Thursday, February 17, 2011

Understanding And Fighting Negativity

I've been thinking about negative people lately. I know some, and so do you. I don't like them, and neither do you. But why are they this way? Why does their negativity seem so instinctive?

The people that we are speaking of have not yet learned how to control their negativity bias, which is a natural, default way of thinking that we all must work diligently to overcome. So it is a scientific fact that, as a species, we are all negative thinkers. Therefore, becoming a positive (thinker) person must be an active choice. If we choose not to acknowledge this reality, it will be difficult to suppress the negativity bias that we are programmed with.

There is an underlying evolutionary reason for negativity. In prehistoric times, it behooved us to think negatively because our survival depended on it. Fear - which is first cousin to negativity - kept us away from danger.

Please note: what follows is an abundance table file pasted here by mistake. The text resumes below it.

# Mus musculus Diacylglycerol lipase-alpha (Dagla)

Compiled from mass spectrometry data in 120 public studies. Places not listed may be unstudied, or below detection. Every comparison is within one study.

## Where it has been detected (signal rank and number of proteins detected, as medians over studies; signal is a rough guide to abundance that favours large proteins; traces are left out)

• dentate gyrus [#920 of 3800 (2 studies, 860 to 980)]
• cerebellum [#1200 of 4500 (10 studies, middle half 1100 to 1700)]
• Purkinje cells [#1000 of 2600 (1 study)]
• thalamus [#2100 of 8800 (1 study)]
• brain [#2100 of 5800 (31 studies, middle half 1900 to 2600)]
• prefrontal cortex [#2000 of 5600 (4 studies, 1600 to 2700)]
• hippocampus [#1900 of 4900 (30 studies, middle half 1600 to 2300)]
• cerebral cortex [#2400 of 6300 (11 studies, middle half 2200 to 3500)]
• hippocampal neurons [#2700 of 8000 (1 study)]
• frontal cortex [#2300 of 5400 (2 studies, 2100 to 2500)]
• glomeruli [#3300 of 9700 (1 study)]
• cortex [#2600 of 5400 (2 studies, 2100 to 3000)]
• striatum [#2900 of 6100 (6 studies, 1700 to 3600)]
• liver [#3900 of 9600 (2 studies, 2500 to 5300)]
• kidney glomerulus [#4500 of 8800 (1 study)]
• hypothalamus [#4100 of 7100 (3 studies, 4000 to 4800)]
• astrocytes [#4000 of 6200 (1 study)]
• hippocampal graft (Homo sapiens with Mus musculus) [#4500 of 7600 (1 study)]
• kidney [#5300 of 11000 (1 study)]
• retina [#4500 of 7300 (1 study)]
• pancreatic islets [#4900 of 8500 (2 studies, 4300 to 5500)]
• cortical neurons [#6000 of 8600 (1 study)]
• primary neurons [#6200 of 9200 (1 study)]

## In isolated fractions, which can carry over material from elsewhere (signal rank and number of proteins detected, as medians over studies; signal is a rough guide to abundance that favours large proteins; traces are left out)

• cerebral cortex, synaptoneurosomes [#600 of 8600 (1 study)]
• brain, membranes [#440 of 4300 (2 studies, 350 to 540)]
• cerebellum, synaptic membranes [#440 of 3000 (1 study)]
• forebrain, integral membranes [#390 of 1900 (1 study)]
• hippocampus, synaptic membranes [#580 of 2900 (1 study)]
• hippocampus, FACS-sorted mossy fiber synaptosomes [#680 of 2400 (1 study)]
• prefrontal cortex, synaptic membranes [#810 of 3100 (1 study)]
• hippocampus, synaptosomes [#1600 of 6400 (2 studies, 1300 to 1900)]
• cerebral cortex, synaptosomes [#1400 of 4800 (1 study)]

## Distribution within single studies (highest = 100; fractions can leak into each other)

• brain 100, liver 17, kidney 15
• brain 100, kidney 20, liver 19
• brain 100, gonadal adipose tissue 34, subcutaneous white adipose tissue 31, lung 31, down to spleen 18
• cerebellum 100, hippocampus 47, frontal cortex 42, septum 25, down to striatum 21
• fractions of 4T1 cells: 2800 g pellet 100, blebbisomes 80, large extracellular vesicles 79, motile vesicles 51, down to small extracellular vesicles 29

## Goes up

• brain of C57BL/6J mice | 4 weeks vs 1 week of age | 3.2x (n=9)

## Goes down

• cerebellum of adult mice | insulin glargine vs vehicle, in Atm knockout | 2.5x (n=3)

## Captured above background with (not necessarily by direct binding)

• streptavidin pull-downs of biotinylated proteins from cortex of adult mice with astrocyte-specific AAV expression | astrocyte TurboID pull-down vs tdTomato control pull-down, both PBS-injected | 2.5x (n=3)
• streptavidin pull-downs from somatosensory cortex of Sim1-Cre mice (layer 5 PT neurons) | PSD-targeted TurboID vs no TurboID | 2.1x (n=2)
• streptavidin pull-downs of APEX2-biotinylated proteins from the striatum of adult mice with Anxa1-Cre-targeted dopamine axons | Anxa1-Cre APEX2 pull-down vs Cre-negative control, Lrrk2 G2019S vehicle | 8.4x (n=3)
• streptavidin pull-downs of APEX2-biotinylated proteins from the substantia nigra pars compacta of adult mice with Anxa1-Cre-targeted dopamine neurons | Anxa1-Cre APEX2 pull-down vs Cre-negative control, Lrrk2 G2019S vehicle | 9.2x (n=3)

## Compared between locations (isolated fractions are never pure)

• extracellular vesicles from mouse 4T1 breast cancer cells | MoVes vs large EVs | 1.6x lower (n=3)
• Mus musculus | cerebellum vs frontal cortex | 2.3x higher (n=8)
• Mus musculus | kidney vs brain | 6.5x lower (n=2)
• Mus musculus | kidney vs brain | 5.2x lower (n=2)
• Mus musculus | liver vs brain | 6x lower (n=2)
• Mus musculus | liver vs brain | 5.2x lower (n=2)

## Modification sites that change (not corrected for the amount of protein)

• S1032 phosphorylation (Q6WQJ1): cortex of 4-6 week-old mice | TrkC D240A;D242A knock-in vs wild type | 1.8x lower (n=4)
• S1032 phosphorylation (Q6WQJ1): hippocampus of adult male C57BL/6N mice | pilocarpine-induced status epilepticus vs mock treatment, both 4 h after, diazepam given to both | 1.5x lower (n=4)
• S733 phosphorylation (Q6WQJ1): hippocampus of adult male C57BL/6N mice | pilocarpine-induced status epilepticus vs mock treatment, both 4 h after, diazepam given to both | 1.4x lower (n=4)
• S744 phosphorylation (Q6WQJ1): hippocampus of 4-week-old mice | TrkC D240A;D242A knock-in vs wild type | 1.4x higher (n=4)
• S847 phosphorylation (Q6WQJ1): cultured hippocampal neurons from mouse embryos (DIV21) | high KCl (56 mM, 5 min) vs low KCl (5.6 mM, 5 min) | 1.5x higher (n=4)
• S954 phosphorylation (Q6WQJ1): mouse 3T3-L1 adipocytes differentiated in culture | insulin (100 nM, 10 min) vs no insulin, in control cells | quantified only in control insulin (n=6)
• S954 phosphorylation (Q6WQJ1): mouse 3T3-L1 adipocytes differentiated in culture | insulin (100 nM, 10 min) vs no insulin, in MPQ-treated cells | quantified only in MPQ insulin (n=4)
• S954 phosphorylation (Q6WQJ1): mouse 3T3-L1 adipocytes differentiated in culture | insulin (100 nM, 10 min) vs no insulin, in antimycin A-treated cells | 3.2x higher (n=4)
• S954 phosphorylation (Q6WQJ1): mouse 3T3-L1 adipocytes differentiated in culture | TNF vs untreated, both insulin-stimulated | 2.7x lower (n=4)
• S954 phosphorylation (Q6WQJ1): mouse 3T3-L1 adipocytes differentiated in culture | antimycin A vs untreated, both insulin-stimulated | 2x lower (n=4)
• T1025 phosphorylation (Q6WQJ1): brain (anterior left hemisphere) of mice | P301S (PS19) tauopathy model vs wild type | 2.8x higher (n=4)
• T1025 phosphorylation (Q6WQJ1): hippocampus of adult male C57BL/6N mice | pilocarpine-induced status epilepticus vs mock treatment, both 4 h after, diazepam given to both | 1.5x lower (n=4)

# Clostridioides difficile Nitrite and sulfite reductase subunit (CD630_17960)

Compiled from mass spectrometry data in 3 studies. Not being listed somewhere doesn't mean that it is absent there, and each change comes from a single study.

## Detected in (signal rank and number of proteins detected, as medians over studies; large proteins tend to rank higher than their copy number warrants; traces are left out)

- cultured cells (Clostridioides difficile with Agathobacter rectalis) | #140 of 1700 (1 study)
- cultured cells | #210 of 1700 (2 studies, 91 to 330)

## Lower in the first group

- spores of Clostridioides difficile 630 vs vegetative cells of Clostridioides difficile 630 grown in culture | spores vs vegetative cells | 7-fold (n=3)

Negative emotions are processed first in the portion of the brain called the amygdala, which prompts us to actively seek out and respond to negativity (i.e. situations with potentially undesirable consequences); hence the negativity bias.

To prevent a negative dominance (thinking negatively all of the time), it takes 5 times the positive thoughts to effectively overcome 1 negative thought. Now you know why truly positive people are also some of the most (mentally) disciplined.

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